New Delhi, Dec 23 (IANS) Two men were arrested on Friday for stealing Rs 55.7 lakh from a Delhi woman’s bank account and laundering money in collusion with bank officials, police said.
The accused were involved in issuing fake bills against bank entries, theft of sales tax and illegal transactions in Corporation Bank at Greater Kailash (GK)-II area, where the woman had her bank account, police said.
Police also detected nine fake accounts which were opened in the name of fake firms viz R.K International, Swastik Trading and others at Kotak Mahindra Bank at Naya Bazar and used to convert illegitimate money into legitimate through Real Time Gross Settlement (RTGS) with the help of the bank manager and staff.
Police said on September 16, 2016, Suman Anand, a resident of Gk-II had filed a complaint that sums of Rs 40,50,200 and Rs 15,20,300 were debited illegally from her account on different dates through RTGS using cheques.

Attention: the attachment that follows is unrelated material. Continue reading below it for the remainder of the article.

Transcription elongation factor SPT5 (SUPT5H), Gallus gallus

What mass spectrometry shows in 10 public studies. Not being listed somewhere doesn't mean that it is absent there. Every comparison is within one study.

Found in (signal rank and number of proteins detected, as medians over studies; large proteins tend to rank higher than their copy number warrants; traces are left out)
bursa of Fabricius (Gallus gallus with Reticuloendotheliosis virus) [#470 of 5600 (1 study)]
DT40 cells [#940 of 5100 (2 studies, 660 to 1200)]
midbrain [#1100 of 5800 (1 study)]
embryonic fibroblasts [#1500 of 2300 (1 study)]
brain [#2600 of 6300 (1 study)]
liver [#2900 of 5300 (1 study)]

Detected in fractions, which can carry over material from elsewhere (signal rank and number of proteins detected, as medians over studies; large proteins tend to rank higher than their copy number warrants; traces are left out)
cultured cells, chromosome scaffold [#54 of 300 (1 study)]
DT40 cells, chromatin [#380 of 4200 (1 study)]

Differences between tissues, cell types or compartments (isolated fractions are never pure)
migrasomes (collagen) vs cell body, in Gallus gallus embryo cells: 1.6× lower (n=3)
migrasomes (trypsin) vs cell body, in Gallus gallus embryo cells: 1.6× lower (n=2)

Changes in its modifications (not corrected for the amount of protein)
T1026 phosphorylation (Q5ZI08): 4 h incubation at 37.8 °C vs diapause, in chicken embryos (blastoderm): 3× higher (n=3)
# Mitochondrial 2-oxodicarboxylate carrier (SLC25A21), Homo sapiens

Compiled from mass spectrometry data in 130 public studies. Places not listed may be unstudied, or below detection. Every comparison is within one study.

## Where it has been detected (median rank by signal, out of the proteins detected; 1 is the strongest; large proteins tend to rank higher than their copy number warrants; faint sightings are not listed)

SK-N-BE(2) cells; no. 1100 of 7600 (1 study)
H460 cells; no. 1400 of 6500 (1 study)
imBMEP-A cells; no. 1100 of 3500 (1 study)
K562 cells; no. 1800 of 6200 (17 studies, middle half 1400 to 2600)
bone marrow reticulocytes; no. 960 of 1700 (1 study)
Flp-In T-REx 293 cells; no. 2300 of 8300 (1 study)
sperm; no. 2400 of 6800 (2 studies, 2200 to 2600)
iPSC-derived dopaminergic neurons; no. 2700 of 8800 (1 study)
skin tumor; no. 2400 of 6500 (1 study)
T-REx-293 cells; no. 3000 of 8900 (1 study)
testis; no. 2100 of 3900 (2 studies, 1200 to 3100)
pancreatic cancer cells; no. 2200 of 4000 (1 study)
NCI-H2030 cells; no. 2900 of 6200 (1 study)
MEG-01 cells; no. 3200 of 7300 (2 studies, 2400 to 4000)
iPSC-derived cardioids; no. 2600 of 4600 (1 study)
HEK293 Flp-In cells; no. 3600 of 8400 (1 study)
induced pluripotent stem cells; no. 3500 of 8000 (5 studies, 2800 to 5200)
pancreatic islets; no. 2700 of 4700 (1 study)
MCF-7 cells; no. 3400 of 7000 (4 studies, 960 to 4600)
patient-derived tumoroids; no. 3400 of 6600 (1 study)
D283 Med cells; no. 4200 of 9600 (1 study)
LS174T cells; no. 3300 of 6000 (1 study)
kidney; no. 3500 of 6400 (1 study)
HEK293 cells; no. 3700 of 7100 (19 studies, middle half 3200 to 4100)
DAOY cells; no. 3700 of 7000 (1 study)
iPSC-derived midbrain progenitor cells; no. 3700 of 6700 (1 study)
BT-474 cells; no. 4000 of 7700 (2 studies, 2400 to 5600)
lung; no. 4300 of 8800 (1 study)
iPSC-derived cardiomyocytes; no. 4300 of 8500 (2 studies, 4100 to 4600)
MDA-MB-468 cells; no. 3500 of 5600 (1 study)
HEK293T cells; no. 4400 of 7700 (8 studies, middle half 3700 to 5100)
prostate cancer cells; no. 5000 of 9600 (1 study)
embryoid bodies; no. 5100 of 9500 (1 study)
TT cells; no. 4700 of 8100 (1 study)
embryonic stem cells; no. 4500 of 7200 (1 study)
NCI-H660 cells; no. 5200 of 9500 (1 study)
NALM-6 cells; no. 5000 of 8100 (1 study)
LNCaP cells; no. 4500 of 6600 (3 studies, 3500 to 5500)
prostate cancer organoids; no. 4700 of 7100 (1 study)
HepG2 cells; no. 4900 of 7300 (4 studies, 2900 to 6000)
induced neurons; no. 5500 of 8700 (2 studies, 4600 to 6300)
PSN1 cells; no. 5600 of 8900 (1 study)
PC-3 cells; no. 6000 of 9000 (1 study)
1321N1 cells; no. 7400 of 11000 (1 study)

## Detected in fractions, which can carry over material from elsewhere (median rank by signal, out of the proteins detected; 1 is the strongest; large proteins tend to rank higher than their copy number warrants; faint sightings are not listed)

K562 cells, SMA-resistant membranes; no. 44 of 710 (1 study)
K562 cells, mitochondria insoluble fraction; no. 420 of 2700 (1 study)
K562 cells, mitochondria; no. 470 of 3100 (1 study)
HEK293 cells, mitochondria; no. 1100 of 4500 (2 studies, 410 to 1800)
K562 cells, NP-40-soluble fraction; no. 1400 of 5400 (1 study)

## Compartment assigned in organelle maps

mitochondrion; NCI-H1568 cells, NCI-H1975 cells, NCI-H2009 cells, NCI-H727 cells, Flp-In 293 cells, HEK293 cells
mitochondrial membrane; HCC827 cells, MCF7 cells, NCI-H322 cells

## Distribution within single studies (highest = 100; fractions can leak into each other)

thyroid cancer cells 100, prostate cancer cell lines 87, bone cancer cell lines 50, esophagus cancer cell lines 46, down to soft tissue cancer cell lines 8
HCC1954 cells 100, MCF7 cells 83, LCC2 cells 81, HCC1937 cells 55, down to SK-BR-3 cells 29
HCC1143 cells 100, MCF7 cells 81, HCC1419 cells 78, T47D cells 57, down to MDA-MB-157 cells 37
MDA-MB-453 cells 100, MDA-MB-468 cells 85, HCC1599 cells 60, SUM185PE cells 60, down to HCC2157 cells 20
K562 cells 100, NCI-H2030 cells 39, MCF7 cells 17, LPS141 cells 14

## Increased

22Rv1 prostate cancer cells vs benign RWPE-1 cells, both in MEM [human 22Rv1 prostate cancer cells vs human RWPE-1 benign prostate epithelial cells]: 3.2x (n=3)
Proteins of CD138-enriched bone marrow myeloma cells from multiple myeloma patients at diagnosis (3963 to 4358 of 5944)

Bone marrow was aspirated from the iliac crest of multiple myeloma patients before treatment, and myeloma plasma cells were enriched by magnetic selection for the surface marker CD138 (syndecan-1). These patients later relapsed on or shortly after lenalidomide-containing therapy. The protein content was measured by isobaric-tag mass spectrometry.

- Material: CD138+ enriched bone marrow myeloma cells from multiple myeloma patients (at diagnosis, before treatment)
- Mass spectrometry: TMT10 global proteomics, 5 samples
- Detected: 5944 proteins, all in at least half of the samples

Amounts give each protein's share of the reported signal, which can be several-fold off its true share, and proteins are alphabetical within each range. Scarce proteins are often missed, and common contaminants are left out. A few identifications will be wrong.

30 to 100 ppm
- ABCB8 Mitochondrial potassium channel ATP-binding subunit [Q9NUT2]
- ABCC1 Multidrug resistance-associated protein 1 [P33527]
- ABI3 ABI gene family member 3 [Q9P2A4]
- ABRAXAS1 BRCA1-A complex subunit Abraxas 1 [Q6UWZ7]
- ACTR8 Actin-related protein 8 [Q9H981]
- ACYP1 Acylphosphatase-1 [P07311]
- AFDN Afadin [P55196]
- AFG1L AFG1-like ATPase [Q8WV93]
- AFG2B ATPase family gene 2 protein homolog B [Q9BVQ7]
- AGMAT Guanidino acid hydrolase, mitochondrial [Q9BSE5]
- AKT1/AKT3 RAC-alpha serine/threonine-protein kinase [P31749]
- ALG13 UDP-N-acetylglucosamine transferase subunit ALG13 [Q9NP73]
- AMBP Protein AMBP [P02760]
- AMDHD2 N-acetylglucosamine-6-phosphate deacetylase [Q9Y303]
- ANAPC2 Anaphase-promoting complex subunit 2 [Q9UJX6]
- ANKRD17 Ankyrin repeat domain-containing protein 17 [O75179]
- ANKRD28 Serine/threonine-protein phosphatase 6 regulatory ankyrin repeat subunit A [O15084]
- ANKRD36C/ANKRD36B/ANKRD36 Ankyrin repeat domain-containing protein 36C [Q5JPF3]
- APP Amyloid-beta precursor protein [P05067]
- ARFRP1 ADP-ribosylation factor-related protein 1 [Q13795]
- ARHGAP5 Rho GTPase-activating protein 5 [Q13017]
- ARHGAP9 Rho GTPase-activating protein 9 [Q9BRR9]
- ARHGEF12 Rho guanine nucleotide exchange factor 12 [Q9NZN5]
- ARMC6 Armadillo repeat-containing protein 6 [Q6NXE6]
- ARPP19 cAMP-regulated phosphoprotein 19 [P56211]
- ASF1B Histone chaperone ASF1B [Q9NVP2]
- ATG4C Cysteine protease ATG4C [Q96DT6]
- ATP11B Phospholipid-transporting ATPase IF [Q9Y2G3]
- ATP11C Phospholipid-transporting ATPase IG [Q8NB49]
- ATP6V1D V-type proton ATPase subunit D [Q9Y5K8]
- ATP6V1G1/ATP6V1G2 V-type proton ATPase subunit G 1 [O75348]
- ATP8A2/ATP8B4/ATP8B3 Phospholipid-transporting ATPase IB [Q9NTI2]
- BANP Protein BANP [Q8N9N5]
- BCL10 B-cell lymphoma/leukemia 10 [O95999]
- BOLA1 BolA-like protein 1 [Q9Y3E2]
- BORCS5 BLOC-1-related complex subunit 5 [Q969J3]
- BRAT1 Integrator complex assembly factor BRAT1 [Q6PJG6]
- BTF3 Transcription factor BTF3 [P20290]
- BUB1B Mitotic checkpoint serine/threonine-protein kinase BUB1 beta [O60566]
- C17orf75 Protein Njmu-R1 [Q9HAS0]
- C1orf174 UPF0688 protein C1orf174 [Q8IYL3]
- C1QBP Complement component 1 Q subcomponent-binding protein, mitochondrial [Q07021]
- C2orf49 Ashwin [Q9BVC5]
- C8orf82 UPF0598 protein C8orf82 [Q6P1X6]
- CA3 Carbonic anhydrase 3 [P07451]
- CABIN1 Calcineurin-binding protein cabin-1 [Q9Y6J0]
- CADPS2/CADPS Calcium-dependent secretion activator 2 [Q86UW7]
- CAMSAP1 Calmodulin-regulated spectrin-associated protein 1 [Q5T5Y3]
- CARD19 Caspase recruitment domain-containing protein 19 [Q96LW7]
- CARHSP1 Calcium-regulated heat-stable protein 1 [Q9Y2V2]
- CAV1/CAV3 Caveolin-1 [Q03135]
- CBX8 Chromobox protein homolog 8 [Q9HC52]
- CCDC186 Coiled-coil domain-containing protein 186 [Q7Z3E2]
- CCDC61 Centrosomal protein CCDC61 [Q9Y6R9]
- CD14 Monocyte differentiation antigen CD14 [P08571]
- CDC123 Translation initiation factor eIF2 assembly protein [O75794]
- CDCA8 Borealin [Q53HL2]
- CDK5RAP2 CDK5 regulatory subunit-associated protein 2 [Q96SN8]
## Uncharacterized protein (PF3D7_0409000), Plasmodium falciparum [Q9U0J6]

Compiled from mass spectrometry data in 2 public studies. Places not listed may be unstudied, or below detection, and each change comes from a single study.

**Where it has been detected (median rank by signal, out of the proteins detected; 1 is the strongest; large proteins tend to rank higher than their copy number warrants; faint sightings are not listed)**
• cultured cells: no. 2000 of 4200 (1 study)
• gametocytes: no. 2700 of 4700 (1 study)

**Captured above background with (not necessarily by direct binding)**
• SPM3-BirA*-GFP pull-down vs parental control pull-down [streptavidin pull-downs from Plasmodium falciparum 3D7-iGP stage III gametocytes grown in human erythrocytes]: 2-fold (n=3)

The victim told police that these cheques in original are in her possession and forged cheques were used to transfer cash from her account.
“Police arrested the accused following a tip off from Naya Bazar on Thursday night,” Joint Commissioner of Police (JCP) Crime Ravindra Yadav said.
The accused persons have been identified as Rajkumar Goel, 47, a resident of Sonepat in Haryana and Ranjit, 29, a native of Jharkhand. The duo worked as commission agents at Naya Bazar in Old Delhi area, police said.
“Goel and Ranjit told police that they had opened an account in the name of Raj Enterprises at Kotak Mahindra Bank and the money was received by them in this account through RTGS. The account is used only for such transactions,” Yadav said.
“Another person, Upender, cousin of Ranjit, is proprietor of the account. The money has also been transferred to another account of IVD services at Ghaziabad which is also under investigation,” Yadav added.
The investigation is on, he added.
A person can transfer money through RTGS in Bank branch also by filling up a NEFT/RTGS form. However, for money transfers involving large sums, the person has to provide a cheque, but even if one doesn’t have a cheque book handy the bank generally arranges for a temporary cheque book in the person’s name.